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Regional 911

Presently, the CAD II System is integrated with an enhanced 9-1-1 telephone system, and has developed into a regional dispatch center. The Phoenix Fire Department dispatches for 18 other Fire Departments in the 478 square miles of the Phoenix Metropolitan area through automatic aid agreements. This has greatly enhanced the delivery over 200,000 emergencies annually.

The Center is equipped with a state of the art phone and radio system that enhances the CAD II Dispatch System.

An Automatic Vehicle Location (AVL) System using Satellite technology is an integral part of the Dispatch System. The AVL System is able to continuously track the exact location of all emergency vehicles, thus allowing the dispatch of the closest, most appropriate, apparatus to the incident. A wall-mounted video display screen in the center allows dispatch personnel to monitor unit status and location of all vehicles in the system.

The Center is staffed 24 hours a day, 7 days a week, 365 days a year, and utilizes a call-loading principal staffing. The minimum number of personnel on duty at any one time is 7; a typical shift staffs 13. High activity periods will result in up to 18 consoles being staffed, with additional personnel serving as runners, and in a relief capacity. Each shift is assigned a supervisor, an Emergency Medical Dispatcher-Lead, a medical dispatcher, and at least five dispatchers filling the roles of incident takers, dispatchers, or tactical radio operators. Most shifts are 8-hour days, with 2 days off on a rotating basis. Several personnel are on four 10-hour shifts to assist in covering the busier times. All dispatchers are certified Emergency Medical Dispatchers through the Phoenix Fire Department and Phoenix College.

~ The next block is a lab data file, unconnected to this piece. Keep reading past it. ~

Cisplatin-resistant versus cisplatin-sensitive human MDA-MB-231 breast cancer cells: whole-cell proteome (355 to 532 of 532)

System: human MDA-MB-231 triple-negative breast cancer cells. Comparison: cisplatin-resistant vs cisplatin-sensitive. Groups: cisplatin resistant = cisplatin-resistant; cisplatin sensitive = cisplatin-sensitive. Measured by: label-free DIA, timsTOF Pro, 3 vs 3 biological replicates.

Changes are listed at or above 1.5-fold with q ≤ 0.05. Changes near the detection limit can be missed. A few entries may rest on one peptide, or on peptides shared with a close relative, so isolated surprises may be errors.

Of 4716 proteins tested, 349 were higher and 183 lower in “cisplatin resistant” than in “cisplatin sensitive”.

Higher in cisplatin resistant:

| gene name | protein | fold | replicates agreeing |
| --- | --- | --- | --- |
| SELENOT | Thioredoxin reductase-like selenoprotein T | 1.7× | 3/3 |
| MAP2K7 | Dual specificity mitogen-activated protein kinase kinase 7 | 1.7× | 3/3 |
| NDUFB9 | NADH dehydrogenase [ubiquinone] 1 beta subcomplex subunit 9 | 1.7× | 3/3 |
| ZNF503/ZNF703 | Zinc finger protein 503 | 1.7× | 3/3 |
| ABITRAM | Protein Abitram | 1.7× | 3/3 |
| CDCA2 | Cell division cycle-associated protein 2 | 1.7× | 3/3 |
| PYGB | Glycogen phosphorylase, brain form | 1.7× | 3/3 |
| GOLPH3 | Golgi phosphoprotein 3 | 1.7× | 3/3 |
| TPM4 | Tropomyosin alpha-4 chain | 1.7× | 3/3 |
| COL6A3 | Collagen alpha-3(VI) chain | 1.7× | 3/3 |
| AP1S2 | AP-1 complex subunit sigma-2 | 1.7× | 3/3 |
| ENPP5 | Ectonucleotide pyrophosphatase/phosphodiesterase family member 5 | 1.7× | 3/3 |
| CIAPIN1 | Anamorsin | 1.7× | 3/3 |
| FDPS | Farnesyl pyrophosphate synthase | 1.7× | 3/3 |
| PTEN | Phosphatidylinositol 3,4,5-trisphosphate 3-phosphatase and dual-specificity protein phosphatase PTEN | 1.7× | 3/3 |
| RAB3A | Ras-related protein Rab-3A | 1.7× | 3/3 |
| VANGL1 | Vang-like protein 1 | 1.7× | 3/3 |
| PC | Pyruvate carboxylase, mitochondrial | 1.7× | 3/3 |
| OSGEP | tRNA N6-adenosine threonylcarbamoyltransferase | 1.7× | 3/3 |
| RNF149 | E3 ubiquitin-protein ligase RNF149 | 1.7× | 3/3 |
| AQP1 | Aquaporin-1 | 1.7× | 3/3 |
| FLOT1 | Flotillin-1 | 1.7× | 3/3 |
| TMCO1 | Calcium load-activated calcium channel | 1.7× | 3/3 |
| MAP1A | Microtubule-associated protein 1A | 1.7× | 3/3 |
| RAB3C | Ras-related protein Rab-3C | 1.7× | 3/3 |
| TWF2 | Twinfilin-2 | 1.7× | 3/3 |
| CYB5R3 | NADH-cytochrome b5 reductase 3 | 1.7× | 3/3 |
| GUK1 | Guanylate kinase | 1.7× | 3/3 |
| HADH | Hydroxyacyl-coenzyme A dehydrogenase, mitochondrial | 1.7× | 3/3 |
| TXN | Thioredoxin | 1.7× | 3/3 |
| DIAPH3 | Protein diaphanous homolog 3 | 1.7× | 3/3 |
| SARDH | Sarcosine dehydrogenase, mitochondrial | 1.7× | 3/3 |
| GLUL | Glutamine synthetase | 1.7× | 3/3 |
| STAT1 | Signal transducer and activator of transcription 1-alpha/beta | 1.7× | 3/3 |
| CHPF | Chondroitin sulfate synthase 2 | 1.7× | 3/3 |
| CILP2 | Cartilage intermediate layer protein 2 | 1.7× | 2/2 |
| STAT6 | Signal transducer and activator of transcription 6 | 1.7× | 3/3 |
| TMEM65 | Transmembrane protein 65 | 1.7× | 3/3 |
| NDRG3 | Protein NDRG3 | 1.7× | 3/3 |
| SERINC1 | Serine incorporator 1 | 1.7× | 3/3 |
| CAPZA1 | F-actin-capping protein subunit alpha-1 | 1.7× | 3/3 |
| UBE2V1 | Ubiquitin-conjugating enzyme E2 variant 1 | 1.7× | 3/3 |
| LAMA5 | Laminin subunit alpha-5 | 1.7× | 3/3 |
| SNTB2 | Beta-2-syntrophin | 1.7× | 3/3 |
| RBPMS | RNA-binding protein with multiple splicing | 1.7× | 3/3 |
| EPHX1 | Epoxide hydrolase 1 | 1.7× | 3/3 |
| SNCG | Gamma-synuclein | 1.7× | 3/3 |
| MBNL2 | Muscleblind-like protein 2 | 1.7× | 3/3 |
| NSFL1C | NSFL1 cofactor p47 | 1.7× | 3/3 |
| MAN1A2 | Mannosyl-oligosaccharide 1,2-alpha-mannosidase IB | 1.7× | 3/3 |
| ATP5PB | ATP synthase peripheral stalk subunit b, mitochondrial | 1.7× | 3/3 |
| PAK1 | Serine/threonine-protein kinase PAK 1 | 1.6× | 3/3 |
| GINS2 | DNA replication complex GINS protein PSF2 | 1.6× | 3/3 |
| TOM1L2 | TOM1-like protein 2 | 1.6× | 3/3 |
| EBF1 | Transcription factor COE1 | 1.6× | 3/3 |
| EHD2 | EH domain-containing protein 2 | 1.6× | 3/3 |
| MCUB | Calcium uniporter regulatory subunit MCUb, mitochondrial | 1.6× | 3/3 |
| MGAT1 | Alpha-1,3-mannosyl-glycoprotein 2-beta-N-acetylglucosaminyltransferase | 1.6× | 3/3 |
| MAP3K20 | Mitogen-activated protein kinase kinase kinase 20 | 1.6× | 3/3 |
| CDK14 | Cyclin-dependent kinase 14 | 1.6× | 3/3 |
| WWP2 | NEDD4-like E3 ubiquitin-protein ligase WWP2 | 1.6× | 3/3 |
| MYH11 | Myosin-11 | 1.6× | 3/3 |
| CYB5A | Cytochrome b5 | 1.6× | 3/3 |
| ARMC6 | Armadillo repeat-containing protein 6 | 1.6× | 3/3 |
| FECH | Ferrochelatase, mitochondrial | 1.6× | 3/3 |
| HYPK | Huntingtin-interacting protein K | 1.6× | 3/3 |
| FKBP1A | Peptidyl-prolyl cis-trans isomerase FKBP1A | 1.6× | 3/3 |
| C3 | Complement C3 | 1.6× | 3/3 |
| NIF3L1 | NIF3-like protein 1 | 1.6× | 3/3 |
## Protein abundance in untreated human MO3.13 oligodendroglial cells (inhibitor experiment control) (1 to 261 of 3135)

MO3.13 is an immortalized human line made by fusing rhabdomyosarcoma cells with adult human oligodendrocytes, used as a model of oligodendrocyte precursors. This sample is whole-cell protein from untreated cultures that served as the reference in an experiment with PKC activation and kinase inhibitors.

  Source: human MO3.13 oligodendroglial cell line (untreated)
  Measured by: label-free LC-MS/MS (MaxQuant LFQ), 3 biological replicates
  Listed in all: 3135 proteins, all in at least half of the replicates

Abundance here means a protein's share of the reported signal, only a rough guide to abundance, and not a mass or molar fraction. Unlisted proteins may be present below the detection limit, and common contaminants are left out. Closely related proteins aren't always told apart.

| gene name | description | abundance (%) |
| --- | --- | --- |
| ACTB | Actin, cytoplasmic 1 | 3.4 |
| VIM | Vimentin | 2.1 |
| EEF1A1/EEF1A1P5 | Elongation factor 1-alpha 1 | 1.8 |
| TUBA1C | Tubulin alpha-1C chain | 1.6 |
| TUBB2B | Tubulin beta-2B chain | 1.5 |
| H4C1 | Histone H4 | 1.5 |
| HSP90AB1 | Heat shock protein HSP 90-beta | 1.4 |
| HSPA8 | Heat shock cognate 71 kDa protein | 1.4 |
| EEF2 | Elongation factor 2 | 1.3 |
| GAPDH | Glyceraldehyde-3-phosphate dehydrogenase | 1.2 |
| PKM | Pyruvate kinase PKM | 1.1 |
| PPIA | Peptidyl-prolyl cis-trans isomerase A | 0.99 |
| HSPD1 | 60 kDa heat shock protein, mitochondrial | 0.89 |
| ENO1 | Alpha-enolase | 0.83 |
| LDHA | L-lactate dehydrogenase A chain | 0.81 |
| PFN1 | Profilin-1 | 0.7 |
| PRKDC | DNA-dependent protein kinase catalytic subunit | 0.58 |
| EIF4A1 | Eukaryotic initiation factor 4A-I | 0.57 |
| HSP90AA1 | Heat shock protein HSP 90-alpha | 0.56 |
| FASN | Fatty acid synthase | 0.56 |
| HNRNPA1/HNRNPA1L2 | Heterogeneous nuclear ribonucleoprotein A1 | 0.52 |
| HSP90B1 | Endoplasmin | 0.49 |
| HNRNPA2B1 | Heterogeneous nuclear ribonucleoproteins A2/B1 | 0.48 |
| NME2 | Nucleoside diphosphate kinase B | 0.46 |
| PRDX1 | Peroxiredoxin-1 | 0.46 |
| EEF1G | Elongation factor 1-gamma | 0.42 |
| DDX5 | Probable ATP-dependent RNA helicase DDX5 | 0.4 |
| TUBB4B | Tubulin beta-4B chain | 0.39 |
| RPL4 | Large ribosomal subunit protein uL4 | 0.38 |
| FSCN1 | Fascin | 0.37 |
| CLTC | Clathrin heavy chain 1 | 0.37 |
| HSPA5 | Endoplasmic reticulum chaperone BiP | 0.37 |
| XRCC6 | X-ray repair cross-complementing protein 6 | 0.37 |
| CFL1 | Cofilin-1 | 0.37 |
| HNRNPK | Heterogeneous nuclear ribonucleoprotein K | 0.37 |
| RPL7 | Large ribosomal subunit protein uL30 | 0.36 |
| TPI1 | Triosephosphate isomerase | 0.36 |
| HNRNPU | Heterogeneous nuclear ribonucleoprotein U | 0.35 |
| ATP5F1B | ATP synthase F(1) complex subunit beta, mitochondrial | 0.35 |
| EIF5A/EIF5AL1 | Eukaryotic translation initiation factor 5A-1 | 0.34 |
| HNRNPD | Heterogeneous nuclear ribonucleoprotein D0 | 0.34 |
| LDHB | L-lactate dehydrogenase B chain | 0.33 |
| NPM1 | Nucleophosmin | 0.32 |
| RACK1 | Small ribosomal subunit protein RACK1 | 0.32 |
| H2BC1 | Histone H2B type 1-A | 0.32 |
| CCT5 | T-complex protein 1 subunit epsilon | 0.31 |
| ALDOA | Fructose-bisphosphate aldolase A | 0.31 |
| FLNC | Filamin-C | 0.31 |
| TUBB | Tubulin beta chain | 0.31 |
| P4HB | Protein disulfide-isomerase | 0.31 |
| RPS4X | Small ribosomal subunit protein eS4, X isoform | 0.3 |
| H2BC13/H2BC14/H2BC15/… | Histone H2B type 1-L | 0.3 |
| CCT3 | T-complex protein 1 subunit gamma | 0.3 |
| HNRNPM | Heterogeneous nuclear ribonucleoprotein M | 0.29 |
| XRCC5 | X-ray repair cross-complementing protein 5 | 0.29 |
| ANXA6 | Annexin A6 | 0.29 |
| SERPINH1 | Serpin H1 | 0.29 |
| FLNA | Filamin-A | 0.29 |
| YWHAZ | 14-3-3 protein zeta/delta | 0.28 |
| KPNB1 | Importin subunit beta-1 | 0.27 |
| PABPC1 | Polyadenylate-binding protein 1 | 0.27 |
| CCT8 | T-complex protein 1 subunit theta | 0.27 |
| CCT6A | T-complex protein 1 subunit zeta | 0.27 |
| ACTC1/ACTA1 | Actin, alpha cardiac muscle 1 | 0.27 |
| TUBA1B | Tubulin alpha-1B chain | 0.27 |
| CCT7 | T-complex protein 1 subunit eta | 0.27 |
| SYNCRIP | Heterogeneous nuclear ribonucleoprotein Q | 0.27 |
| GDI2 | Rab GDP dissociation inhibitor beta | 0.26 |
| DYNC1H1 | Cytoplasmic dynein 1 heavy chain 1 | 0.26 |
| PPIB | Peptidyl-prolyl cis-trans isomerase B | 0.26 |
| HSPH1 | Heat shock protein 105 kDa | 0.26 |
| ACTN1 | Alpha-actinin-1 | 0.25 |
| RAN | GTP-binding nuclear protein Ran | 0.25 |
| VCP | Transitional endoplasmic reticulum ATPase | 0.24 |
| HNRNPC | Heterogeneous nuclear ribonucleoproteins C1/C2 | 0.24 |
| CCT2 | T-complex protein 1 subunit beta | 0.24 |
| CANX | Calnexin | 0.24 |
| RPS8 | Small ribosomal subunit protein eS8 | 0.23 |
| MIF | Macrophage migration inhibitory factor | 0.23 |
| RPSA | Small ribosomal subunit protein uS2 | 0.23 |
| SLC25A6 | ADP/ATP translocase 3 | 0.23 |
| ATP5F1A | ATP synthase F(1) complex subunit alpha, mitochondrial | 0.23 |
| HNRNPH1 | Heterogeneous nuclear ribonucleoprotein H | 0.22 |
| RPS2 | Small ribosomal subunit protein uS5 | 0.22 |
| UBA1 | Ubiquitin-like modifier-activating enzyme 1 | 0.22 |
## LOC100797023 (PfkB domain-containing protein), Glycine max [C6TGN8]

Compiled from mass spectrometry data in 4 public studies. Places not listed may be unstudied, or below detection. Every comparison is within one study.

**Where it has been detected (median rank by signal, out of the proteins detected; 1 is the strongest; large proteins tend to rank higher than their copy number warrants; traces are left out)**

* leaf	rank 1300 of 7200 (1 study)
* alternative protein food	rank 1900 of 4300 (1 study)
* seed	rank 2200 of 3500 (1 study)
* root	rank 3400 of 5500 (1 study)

One of the great advantages for all the cities that are part of the regional dispatch operation is the fact that they are dispatched as if they were a single fire department. Territorial lines are not recognized. The closest appropriate unit to any emergency situation is dispatched without regard to city boundaries. It is automatic-aide at its highest level. All members of this regional dispatch consortium have agreed to follow the same policies and procedures for dispatch protocols and emergency scene operations. Often, various departments are found "working together" on the same incident. The Incident Management System is designed to fully integrate and support this mix of fire departments during incident operations. The Phoenix Dispatch Center also enjoys a long history of providing medical self-help pre-arrival instruction over the telephone. This is a formalized and structured process assigned to the incident takers. These dispatchers provide emergency medical instructions over the phone while fire department units are enroute to the scene. Many lives have been saved over the past two decades.

 

 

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